Construction has started on the indoor-outdoor eatertainment center we are designing in Da Nang, Vietnam.
Even the Martians are checking out the construction progress of our Da Nang eatertainment center. Seriously, the saucer in the background is not a space ship, but rather the Da Nang National Stadium. You are looking at excavation for a large water storage tank to be used for fire protection.
The construction is fast-track, meaning that while we continue work on the design, including mechanical and interior architecture and finishes, construction has already started. With fast-track, the challenge is to stay far enough ahead of the needed design to keep the construction moving and not later have to make any physical changes to the already completed construction. This is even more challenging for this project, as construction is 24/7 with the exception of major holidays.
It takes a lot of trips to Da Nang to keep our architectural, interior, lighting and acoustic design coordinated with the local mechanical and structural engineers. As you can see, sometimes the mechanical engineers get passionate about design details. This is a photo from our four days of meetings in Da Nang in April of this year. From our office in Kansas City it’s a three-leg, 9000± mile, 24+ hour trip depending on the routing, winds and layovers at hub airports.
The building will be supported by a structural basement slab on top of over 10,000 piers (yes 10,000+) that will go over 30 feet deep into the ground. There is a pier-drilling machine on the right in this photo. That’s a whole lot of pier drilling. Good thing the contractor is working 24/7.
Here’s a slide showing the construction progress as of early May since the above photos that were taken April 23rd
The center’s 157,000-square-foot ground and mezzanine floor will include many family and adult entertainment attractions:
The basement has a garage for 820 motorbikes and 52 automobiles. There is also a pickup/drop-off zone for taxis.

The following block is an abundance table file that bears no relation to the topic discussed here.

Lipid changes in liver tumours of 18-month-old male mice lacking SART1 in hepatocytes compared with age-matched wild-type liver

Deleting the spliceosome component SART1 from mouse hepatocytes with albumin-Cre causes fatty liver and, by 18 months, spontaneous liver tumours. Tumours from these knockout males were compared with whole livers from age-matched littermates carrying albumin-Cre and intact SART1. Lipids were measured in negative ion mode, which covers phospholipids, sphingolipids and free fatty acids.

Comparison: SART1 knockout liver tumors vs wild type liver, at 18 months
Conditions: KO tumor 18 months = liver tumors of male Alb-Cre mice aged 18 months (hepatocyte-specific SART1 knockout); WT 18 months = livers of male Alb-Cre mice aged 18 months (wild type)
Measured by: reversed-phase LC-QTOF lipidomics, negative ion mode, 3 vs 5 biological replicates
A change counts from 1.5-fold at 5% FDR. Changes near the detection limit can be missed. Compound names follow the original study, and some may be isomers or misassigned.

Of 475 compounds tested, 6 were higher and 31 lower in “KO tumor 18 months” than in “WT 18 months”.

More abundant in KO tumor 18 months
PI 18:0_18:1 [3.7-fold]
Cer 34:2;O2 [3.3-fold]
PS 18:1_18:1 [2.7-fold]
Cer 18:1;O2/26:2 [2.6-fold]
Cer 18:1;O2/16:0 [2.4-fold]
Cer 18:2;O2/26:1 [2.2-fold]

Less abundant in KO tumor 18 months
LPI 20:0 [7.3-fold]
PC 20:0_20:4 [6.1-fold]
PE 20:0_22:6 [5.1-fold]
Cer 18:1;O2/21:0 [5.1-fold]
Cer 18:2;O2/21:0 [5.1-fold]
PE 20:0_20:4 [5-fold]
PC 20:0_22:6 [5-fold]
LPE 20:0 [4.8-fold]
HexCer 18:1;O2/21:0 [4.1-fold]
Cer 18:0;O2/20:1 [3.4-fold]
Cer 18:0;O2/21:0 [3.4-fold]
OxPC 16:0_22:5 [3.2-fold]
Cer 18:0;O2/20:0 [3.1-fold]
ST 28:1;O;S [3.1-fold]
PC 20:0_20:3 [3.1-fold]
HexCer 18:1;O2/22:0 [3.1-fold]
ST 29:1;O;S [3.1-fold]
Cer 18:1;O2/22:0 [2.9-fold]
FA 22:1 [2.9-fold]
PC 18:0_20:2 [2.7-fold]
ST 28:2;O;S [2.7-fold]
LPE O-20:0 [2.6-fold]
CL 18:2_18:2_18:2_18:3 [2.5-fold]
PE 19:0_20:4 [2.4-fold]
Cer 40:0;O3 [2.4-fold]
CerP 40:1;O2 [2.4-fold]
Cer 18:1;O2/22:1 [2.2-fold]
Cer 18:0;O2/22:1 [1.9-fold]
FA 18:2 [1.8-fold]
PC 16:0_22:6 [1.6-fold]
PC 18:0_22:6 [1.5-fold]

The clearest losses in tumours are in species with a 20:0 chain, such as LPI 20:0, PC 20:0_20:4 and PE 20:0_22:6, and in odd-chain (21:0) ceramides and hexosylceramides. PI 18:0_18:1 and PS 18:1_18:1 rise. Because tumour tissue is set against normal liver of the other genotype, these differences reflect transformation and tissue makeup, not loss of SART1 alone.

The 2.6-acre outdoor area will feature four rides and a children’s discovery play garden that is part of the children’s edutainment center.
That saucer-shaped building in the background is the Da Nang National Stadium.
Food is major component of the project. The ground floor entertainment area will have a six-station food court with indoor and outdoor seating. What we are calling the restaurant village will be a true dining destination. It will have four different display kitchens in individual buildings offering four different types of cuisine and a surrounding outdoor landscaped seating area for around 600 diners. Much of the outdoor seating is designed to be protected from the rain. The restaurant village will also include an indoor dining area.
The second dining destination will be a two-level bakery/Vietnamese-style coffee shop predominately featuring outdoor seating. Coffee shops are a popular third-place where Vietnamese love to hang out and drink tea and fruit drinks (we aren’t sure why they call them coffee shops and not tea shops).
The bakery-coffee shop will have two indoor levels and four different levels of outdoor seating.
In addition to all these restaurants, there is a dedicated kitchen and staff dining room to serve the expected over 300 staff that will operate the center.
Da Nang is an interesting city to visit, far different than the large cities of Hanoi in the north and Ho Chi Minh City (Saigon) in the south. Although having close to a 900,000 population, Da Nang is not crowded like Hanoi and HCMC. It’s a coastal city with lots of great beaches and seafood restaurants. And it’s a rather progressive city with the design of some of its infrastructure, such as the National Stadium the in first photo. The City just completed and opened two new bridges that span the Han River. One is the dragon bridge (designed to look like a dragon) that once a day in the morning breathes smoke and once a day at night breathes fire.
We’ll have more coverage of the Da Nang project as it progresses in future Leisure eNewsletters.